Thus, as long as the TTL boltage supply has a power capacity high enough to provide the current needed, the ECL output level is independent of the TTL voltage supply level.
The ECL output swing is: ##EQU5##
Thus the ECL output voltage swing is independent of Vcs and thus independent of changes in Vcs due to temperature changes. Rather, the temperature coefficient of Vswing is that of VBE multiplied by nR82/R104. To determine the voltage gain of the circuit, the minimum required voltage change at the input to switch the output swing, or the input voltage change required to cause diode 58 to turn on and off, is calculated. Assuming a 100:1 current change through diode 58, we can write:
ID58 =IS e .sup.(V58/V.sbsp.T-1) (10)
Eliminating the -1, which is negligible compared to V58/VT for the voltages of interest, and rewriting gives: ##EQU6## The gain is then: ##EQU7##
FIG. 4 shows a plot of the voltage at TTL input 56 vs. the voltage at ECL output 72. As can be seen, the output voltage is a constant level until the input voltage is within approximately 60 millivolts of 2φ. Then, the output makes a transition over a period of 120 millivolts of the input to a second output level which is lower than the low level ECL level by an amount equal to φ. Thus, the present invention results in a constant high and low level ECL output over a wide range of TTL inputs with a small transition region. The present invention also gives a large variation between the low and high level ECL outputs due to the voltage gain of the translator circuit.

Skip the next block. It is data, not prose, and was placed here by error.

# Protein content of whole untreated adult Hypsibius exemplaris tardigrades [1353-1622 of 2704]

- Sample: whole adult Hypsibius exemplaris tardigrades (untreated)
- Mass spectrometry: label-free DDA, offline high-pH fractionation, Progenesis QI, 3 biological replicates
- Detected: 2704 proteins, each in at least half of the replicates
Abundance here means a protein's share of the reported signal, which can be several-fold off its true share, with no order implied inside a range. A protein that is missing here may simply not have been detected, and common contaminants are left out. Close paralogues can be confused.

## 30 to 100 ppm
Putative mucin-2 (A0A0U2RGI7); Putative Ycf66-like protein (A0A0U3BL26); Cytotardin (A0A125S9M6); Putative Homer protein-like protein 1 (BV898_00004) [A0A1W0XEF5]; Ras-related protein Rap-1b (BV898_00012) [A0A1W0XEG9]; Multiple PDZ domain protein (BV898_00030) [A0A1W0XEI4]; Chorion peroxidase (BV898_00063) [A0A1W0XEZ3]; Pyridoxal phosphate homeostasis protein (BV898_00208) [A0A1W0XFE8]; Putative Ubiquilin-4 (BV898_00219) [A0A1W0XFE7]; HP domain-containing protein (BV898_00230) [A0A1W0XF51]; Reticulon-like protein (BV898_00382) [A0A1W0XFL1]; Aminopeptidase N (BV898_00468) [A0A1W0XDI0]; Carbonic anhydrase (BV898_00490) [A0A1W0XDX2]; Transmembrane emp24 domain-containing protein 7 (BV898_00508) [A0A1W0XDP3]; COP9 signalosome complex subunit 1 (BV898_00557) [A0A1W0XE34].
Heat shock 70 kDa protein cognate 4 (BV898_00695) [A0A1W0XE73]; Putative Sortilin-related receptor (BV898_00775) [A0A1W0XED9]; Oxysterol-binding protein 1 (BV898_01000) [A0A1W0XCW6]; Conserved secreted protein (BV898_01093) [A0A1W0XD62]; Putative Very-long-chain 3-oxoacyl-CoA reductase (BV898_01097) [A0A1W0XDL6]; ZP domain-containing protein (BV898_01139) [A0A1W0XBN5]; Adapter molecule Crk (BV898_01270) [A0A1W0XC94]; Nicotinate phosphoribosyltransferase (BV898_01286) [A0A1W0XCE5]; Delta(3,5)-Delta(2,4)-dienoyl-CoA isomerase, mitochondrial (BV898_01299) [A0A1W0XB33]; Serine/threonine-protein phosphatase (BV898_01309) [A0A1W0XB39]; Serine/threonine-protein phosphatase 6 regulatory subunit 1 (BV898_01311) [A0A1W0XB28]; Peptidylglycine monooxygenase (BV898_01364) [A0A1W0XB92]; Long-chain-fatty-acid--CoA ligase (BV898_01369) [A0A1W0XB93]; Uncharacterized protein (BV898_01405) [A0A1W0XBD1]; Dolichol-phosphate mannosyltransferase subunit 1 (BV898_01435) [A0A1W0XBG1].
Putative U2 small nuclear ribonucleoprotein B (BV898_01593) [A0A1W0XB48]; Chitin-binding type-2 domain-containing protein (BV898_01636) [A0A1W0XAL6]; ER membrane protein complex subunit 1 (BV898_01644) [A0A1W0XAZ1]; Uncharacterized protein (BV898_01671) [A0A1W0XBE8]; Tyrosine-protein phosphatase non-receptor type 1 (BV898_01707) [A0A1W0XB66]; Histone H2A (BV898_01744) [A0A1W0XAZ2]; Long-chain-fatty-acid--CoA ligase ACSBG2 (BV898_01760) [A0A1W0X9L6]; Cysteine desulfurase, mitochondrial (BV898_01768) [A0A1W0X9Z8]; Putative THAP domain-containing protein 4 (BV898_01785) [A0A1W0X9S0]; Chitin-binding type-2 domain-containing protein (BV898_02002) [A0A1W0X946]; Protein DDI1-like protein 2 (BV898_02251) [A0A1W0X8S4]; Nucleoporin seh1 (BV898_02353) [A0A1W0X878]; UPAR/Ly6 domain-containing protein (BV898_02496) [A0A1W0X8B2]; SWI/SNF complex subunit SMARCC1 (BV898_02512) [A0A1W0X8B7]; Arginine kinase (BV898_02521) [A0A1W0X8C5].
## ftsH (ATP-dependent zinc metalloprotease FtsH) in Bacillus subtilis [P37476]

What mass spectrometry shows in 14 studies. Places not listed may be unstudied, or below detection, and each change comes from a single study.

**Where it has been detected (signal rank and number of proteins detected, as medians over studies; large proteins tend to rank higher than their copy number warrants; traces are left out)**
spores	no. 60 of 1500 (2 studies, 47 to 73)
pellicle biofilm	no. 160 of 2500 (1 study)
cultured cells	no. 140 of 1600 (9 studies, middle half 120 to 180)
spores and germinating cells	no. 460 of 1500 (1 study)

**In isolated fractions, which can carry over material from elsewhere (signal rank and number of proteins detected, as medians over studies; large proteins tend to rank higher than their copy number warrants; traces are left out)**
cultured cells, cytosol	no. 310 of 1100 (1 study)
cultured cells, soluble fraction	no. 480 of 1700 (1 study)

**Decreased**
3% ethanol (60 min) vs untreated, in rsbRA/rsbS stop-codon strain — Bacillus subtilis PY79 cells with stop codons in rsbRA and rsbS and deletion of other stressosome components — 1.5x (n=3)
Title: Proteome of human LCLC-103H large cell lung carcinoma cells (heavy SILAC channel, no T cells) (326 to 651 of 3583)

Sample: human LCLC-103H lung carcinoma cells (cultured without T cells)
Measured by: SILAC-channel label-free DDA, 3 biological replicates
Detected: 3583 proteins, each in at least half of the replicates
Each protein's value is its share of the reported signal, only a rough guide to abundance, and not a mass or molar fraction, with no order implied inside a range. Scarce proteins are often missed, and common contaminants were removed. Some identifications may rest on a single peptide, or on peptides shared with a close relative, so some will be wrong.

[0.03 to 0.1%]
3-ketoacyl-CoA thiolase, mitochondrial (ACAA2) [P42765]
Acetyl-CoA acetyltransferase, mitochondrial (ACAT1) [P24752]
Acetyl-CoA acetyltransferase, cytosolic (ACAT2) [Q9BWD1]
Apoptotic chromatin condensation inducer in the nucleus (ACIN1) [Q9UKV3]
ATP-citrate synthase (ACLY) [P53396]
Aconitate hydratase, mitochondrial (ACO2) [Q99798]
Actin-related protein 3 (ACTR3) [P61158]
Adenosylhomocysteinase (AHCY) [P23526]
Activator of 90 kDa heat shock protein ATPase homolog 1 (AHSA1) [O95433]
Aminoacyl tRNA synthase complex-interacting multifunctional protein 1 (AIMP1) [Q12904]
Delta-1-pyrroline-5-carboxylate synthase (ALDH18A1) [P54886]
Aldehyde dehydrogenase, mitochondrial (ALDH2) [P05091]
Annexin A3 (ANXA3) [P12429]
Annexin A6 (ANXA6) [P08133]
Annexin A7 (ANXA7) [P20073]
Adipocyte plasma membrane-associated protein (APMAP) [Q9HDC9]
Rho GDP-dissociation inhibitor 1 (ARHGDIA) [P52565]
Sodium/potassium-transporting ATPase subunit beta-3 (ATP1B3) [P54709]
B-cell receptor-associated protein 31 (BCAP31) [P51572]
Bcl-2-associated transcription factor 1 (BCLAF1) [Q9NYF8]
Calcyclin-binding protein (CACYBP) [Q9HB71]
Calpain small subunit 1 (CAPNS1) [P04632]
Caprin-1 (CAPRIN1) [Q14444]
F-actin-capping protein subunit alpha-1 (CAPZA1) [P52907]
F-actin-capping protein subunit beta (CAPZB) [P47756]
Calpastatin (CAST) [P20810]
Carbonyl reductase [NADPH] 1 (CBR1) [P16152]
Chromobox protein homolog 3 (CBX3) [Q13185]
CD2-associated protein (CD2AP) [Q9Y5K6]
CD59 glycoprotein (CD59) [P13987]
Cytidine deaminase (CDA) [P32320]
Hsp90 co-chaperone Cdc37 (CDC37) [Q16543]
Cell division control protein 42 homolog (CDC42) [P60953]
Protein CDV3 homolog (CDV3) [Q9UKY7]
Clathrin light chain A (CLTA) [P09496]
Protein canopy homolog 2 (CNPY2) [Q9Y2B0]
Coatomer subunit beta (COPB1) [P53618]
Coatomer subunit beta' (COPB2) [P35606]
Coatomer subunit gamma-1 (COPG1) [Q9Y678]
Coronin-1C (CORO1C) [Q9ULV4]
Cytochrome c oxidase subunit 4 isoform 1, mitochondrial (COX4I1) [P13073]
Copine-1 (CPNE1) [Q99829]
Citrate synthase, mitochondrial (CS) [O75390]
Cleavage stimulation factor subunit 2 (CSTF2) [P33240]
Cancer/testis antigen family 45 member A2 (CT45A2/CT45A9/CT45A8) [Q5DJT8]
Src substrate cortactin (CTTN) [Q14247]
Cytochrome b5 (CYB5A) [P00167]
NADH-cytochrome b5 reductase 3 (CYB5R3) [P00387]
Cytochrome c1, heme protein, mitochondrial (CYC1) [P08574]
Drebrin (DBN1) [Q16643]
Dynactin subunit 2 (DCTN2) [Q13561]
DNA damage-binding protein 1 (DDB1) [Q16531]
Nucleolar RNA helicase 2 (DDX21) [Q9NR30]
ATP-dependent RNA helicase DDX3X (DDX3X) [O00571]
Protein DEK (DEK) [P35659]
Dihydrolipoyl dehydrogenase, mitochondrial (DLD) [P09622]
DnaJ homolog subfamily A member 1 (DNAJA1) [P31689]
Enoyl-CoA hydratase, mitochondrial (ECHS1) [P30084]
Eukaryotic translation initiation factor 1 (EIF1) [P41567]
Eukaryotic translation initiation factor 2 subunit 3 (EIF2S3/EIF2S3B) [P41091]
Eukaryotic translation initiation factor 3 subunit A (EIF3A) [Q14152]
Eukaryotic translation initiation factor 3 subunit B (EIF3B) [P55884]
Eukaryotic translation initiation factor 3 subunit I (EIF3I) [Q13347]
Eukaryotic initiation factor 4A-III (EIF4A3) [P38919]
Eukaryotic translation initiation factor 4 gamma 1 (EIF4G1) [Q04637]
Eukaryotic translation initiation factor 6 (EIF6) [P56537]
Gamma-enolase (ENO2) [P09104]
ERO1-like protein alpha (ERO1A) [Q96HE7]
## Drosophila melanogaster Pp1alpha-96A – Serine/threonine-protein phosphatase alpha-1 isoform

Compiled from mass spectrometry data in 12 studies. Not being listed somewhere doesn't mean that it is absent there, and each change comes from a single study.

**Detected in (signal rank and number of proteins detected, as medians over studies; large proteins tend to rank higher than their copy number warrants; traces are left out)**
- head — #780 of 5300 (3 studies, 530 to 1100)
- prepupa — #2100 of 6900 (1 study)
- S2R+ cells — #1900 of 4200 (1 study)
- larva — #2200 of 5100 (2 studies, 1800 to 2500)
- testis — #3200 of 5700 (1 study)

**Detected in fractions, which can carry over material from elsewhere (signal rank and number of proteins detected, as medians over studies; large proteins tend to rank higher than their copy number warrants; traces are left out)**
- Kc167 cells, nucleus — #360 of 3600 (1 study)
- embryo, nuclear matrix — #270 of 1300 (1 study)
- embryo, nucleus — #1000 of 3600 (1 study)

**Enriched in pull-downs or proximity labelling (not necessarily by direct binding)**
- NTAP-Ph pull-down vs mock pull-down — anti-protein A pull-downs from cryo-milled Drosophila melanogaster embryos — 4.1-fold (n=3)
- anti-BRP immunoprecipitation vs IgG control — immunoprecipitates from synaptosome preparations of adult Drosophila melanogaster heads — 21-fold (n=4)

As will be understood by those familiar with the art, the present invention may be embodied in other specific forms without departing from the spirit or essential characteristics thereof. For example, additional diodes could be added between node 86 and diode 88 with corresponding diodes being added between the emitter of transistor 64 and diode 66 to raise the clamping level. Accordingly, the disclosure of the preferred embodiment of the invention is intended to be illustrative, but not limiting, of the scope of the invention which is set forth in the following claims.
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|US4527079 *||Nov 1, 1983||Jul 2, 1985||Advanced Micro Devices, Inc.||Integrated circuit device accepting inputs and providing outputs at the levels of different logic families|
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|Citing Patent||Filing date||Publication date||Applicant||Title|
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|U.S. Classification||326/78, 326/33, 326/18|
|Feb 3, 1987||AS||Assignment|